Tuckers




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* Is it because...?

You have not listed "Payame Doost" a Persian radio from Washington D.C. Is it because it is a Bahai station?

Thank you

Alavicheh

REPLY: I don't care if it's a Bahai station or not. The station has been listed -- Jahanshah Javid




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* Writing style

I really like your writing style, and how you preseted all of the facts. [Heechee kam nadaaran]

Great job.

Bahman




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* Found Bahai Faith in Hawaii

Great article. [Heechee kam nadaaran]

Iran is a very blessed country and will be held in high esteem by the rest of the world in the future. Just think, you have, through such figures as Zoroaster, brought into being one of the worlds great civilizations, the Assyrian empire, the Sassanian kings, the monotheistic leaders like Darius, Cyrus, and Artaxerxes, who ordered the rebuilding of the Jewish temple in Jerusalem, etc, etc.. You also supplied the first believers in Jesus Christ, the three Magi, whom most Christians haven't the foggiest idea that they were Iranian Zoroastrian high priests.

I am an American of Spanish origin. I grew up in Colombia, South America and found out about the Bahai Faith years later in Hawaii. My problem was that after 6 years as an emerald miner in the mountains of Colombia, I hated anything to do with politics or religion. When I arrived in Colombia as a young American I got into a fight because I was told that America had stolen Panama from Colombia (yes we did). When I would return to the States I was told, "Hey Spic, go back where you came from!"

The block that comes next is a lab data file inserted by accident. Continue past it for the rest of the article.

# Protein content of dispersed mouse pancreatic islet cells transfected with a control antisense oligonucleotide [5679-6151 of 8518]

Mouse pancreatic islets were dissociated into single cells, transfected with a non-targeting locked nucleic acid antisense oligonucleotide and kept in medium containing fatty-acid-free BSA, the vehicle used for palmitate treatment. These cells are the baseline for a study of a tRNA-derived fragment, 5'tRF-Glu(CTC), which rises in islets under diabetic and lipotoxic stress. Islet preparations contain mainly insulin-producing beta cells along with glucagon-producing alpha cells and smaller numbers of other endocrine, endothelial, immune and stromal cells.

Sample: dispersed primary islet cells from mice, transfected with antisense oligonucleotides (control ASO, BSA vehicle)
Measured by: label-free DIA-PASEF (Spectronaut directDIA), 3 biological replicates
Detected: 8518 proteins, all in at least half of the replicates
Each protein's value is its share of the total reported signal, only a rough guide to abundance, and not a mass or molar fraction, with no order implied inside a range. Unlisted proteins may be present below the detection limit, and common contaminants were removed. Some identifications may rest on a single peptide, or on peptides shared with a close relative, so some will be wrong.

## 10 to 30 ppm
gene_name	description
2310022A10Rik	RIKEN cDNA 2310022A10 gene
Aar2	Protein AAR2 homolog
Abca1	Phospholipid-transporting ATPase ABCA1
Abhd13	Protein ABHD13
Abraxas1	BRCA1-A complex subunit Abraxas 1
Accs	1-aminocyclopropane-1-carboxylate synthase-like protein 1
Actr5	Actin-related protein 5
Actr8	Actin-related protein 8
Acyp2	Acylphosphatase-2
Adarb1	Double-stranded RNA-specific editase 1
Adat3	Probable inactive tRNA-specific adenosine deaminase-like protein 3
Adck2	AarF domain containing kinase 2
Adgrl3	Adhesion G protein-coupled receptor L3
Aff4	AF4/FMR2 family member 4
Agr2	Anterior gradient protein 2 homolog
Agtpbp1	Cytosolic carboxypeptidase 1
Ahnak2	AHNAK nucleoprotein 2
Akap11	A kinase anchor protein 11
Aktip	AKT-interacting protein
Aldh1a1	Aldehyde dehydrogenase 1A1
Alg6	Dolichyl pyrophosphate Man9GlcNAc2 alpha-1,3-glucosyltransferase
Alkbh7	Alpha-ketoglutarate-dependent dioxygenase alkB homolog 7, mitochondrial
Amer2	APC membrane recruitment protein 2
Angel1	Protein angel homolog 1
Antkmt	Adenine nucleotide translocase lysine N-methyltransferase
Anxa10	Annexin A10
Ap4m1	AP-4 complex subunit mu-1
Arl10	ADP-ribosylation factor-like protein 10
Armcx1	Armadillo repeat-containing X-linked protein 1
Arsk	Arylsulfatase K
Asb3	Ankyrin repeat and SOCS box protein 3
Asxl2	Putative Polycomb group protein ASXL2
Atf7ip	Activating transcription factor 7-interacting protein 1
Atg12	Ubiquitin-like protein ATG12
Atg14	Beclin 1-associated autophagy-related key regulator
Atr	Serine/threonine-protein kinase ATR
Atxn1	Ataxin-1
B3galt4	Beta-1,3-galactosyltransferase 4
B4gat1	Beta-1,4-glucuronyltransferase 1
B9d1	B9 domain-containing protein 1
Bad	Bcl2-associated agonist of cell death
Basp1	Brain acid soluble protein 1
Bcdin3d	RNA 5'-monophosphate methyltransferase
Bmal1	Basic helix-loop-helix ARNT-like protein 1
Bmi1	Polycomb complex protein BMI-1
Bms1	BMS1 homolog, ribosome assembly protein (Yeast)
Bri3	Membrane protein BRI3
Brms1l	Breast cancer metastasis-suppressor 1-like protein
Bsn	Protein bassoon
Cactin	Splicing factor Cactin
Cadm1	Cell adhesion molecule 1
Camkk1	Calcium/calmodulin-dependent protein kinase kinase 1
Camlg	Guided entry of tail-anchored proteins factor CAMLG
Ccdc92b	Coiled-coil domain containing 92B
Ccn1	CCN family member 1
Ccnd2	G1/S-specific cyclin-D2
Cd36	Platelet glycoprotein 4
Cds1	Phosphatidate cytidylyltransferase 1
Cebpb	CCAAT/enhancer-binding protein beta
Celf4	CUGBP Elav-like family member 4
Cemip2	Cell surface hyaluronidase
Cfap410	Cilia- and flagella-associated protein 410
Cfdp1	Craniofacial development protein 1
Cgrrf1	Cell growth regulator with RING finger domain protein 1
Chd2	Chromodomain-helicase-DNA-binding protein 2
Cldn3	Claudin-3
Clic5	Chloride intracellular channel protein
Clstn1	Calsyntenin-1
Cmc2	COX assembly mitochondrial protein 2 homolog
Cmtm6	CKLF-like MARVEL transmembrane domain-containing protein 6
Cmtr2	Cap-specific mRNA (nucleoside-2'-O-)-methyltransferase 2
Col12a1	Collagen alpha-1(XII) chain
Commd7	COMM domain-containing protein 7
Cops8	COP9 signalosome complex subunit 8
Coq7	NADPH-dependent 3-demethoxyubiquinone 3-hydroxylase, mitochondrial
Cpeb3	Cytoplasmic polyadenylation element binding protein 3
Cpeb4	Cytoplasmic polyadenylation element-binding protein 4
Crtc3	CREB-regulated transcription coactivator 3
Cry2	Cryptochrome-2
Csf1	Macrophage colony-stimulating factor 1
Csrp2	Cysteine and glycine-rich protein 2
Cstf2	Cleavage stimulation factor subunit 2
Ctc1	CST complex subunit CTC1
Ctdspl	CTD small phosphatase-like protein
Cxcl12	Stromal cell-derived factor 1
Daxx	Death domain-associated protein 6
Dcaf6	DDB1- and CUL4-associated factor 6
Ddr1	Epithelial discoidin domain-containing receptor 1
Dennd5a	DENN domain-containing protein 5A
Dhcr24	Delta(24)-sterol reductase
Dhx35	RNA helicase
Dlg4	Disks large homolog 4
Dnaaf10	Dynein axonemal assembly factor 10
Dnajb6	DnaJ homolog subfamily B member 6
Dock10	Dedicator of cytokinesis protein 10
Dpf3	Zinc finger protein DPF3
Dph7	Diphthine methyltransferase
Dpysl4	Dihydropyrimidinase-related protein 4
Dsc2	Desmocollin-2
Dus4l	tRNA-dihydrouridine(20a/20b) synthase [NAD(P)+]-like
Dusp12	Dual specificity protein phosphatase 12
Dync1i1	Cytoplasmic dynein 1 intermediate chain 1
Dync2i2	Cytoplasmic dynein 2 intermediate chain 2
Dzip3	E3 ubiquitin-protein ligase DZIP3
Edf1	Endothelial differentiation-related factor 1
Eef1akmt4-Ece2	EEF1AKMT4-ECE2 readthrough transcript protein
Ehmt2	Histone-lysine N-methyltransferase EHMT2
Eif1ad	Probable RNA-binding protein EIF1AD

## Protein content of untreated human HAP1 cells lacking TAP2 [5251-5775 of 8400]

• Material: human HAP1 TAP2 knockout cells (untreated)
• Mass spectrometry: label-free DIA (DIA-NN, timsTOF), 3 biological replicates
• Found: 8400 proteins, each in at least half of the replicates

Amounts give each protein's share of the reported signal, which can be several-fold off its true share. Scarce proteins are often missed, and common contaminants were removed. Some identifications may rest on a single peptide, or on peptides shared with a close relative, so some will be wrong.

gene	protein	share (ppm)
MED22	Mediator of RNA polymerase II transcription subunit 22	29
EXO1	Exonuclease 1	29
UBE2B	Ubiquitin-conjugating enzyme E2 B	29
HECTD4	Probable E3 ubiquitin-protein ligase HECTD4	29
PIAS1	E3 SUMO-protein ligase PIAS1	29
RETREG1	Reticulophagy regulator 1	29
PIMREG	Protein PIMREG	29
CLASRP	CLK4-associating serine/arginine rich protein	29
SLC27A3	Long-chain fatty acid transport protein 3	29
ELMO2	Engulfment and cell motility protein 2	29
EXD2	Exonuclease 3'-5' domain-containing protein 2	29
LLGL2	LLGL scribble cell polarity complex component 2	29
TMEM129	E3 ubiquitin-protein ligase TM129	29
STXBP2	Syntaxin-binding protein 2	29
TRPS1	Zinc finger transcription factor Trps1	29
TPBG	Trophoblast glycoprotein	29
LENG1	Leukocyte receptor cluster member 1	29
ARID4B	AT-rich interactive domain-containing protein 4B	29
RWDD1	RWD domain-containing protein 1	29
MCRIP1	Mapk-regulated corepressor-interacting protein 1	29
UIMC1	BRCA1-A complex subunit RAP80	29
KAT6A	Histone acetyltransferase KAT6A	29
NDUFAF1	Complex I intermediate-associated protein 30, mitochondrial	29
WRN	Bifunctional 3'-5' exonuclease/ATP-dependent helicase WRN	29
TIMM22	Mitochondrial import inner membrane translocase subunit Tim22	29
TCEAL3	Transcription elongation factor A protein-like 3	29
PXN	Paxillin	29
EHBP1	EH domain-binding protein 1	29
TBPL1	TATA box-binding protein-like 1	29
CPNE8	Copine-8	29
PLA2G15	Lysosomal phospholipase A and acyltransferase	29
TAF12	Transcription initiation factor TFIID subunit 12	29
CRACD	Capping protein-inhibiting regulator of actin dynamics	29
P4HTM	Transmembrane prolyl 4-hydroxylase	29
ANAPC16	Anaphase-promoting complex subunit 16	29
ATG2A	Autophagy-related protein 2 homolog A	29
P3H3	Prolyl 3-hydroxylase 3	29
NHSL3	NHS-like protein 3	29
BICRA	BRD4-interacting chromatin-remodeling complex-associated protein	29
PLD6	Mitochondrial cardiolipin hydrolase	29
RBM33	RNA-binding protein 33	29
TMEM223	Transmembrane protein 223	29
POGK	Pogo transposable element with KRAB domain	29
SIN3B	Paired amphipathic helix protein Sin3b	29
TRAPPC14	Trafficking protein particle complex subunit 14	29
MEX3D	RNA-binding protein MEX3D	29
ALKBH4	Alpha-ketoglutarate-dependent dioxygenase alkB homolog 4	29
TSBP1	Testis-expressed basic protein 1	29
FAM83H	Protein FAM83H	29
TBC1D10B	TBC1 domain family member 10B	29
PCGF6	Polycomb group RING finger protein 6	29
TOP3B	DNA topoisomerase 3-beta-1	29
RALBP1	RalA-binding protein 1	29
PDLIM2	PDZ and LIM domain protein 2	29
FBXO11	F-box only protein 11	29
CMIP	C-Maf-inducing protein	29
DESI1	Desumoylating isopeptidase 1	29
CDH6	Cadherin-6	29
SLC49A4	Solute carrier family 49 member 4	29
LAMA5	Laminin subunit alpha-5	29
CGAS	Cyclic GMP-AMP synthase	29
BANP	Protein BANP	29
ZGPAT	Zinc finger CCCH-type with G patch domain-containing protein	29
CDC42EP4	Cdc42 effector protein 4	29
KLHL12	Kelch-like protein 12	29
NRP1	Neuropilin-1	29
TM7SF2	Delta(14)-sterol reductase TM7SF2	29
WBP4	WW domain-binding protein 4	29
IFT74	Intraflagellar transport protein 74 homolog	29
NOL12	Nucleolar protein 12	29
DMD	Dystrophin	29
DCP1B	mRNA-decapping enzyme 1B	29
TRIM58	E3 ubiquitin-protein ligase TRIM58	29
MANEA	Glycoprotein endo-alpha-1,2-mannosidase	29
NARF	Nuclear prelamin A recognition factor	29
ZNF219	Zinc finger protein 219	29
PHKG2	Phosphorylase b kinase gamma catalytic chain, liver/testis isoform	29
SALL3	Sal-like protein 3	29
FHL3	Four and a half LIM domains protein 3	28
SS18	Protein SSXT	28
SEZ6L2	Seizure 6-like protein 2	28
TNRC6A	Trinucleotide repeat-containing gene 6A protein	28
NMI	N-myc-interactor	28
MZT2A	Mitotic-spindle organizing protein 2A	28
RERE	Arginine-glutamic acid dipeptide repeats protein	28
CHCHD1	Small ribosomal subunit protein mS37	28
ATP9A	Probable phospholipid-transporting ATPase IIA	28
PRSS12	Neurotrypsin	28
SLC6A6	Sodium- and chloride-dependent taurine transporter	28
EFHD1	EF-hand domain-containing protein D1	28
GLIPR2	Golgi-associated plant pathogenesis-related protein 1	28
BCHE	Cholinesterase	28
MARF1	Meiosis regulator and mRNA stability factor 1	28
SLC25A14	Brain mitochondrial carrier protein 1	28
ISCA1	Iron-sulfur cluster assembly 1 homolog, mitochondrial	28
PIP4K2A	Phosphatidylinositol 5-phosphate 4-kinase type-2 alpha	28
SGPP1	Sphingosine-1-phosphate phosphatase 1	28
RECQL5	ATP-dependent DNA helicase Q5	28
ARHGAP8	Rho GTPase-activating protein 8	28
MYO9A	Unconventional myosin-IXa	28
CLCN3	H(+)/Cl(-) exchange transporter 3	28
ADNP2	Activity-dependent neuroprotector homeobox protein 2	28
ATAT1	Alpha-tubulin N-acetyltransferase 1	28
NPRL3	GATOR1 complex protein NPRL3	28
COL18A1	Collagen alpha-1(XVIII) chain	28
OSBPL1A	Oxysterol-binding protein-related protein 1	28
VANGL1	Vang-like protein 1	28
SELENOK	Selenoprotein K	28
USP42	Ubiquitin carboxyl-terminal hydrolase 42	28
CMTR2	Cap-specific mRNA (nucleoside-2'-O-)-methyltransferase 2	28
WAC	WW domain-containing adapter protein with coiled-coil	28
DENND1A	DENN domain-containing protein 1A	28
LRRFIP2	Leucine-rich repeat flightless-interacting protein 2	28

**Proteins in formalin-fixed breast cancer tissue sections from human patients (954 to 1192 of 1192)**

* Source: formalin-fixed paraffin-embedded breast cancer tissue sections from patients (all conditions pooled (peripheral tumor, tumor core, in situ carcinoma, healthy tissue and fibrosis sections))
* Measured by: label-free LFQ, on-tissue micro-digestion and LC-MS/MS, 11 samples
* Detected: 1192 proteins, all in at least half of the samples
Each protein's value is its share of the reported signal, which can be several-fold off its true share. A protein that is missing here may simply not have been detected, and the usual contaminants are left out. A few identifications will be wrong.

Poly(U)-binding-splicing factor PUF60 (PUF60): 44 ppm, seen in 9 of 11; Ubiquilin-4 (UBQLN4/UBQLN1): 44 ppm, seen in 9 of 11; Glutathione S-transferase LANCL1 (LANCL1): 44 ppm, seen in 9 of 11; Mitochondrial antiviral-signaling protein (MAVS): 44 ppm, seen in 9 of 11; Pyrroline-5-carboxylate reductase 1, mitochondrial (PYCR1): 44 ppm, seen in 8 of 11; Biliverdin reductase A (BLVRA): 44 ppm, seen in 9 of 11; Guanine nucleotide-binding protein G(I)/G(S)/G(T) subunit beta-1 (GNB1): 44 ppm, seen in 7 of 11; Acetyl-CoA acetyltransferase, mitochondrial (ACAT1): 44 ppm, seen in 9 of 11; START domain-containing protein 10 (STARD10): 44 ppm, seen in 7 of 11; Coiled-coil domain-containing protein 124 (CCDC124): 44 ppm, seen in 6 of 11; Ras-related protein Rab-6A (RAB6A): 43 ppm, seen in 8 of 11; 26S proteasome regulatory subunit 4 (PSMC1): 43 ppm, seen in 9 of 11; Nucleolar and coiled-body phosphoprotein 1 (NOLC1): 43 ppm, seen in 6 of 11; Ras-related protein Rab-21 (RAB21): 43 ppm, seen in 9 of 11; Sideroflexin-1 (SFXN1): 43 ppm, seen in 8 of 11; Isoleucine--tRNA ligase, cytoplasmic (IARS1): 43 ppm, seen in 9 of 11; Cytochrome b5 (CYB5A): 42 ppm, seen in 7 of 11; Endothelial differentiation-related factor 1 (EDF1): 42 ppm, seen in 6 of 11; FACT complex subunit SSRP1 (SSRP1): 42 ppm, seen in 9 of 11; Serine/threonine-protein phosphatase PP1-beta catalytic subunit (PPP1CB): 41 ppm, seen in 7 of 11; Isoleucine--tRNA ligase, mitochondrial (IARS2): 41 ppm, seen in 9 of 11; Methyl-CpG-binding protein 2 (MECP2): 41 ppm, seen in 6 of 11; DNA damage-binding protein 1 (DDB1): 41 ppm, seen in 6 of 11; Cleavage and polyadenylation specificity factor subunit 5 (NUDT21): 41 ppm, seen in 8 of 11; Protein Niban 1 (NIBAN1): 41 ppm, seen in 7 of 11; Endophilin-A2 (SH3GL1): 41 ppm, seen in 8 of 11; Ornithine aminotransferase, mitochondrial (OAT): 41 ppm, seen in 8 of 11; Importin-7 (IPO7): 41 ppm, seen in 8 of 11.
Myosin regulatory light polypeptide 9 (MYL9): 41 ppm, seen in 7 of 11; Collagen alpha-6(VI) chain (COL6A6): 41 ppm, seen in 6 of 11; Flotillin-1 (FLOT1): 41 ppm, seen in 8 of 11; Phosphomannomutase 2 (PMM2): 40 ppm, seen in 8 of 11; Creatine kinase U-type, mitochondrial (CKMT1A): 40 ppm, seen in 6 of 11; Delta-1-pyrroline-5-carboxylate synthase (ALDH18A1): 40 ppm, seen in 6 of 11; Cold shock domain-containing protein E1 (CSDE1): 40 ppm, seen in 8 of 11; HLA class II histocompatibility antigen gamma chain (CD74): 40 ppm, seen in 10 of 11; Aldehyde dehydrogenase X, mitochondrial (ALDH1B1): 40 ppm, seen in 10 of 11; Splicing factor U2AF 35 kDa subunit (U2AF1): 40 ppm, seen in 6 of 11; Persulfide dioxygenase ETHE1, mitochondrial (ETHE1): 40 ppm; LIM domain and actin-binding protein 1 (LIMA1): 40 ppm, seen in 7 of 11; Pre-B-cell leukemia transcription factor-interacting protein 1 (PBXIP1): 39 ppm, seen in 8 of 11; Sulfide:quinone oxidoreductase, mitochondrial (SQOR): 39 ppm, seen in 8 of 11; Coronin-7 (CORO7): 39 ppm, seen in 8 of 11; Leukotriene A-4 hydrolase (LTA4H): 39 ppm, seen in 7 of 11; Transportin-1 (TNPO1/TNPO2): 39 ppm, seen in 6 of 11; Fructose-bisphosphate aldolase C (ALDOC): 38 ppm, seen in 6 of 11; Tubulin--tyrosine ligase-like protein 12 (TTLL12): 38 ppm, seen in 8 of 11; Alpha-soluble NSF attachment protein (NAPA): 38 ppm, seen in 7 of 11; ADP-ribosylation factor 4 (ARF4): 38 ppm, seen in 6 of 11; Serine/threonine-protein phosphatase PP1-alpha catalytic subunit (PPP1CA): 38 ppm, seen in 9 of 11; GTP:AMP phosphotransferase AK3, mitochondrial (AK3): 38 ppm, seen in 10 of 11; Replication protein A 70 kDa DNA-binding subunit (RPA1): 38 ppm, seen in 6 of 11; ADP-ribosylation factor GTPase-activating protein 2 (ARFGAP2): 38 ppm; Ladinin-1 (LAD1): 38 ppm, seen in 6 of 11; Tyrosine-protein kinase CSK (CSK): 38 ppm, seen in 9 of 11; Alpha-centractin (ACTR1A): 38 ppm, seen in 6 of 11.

Not until I heard Bahais words "The earth is one country and mankind its citizens" did I find expression to my always known certainty that mankind was one, and that nationalism had to be a bridge to internationalism or else it was a dead end. When you look down from an airplane you don't see any lines between countries. The concept of the oneness of all religions ends forever the divisiveness of human religiosity and sectarianism.

Or as 'Abdu'l-Baha it, "Truth is but a single point, only the ignorant have multiplied it". There is only one Creator and he's not in competition with himself.(my words) As a result of becoming a Bahai, I have accepted Muhammad as a Messenger of God, and have understood the greatness of Islamic contributions to civilization. Farsi ("the sweet Iranian accents") is going to acquire worldwide acceptance as the language of a revelation destined to bring about a Golden Age of mankind as we can only dimly envision now.

Bueno, amigo, que Dios te acompa?

Dasteh shoma dar na koneh,

Hodahafez,

Manuel Jose Marcial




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* We are killing the future



Dear readers of Iranian.com,

I was appalled recently by seeing this picture (Basijis) on another iranian website Iranmania.com introducing the following article on the revolutionary guards threatening reformers in Iran: "Revolutionary Guards issue an unprecedented warning".

I first thought like many it couldn't be possible, that it was a photo trick but had confirmation that it was indeed a real photo. I am totally appalled. I cannot concieve how backward we have become. Iran is a country of contradictions. As much as I am certain that most Iranians are far from being racist, I am trully appalled to see how far this regime has gone in mixing political issues and doing everything in its power to spread feelings of hate and xenophobia in its ranks. This is truly shocking. I am half Iranian and my Grandfather fought the Nazis during World War two and spent a number of years in German Prisons and it shocks me to see that Hitlers ideology persists to this day. Politics based on hate and racisme lead nowhere but to doom.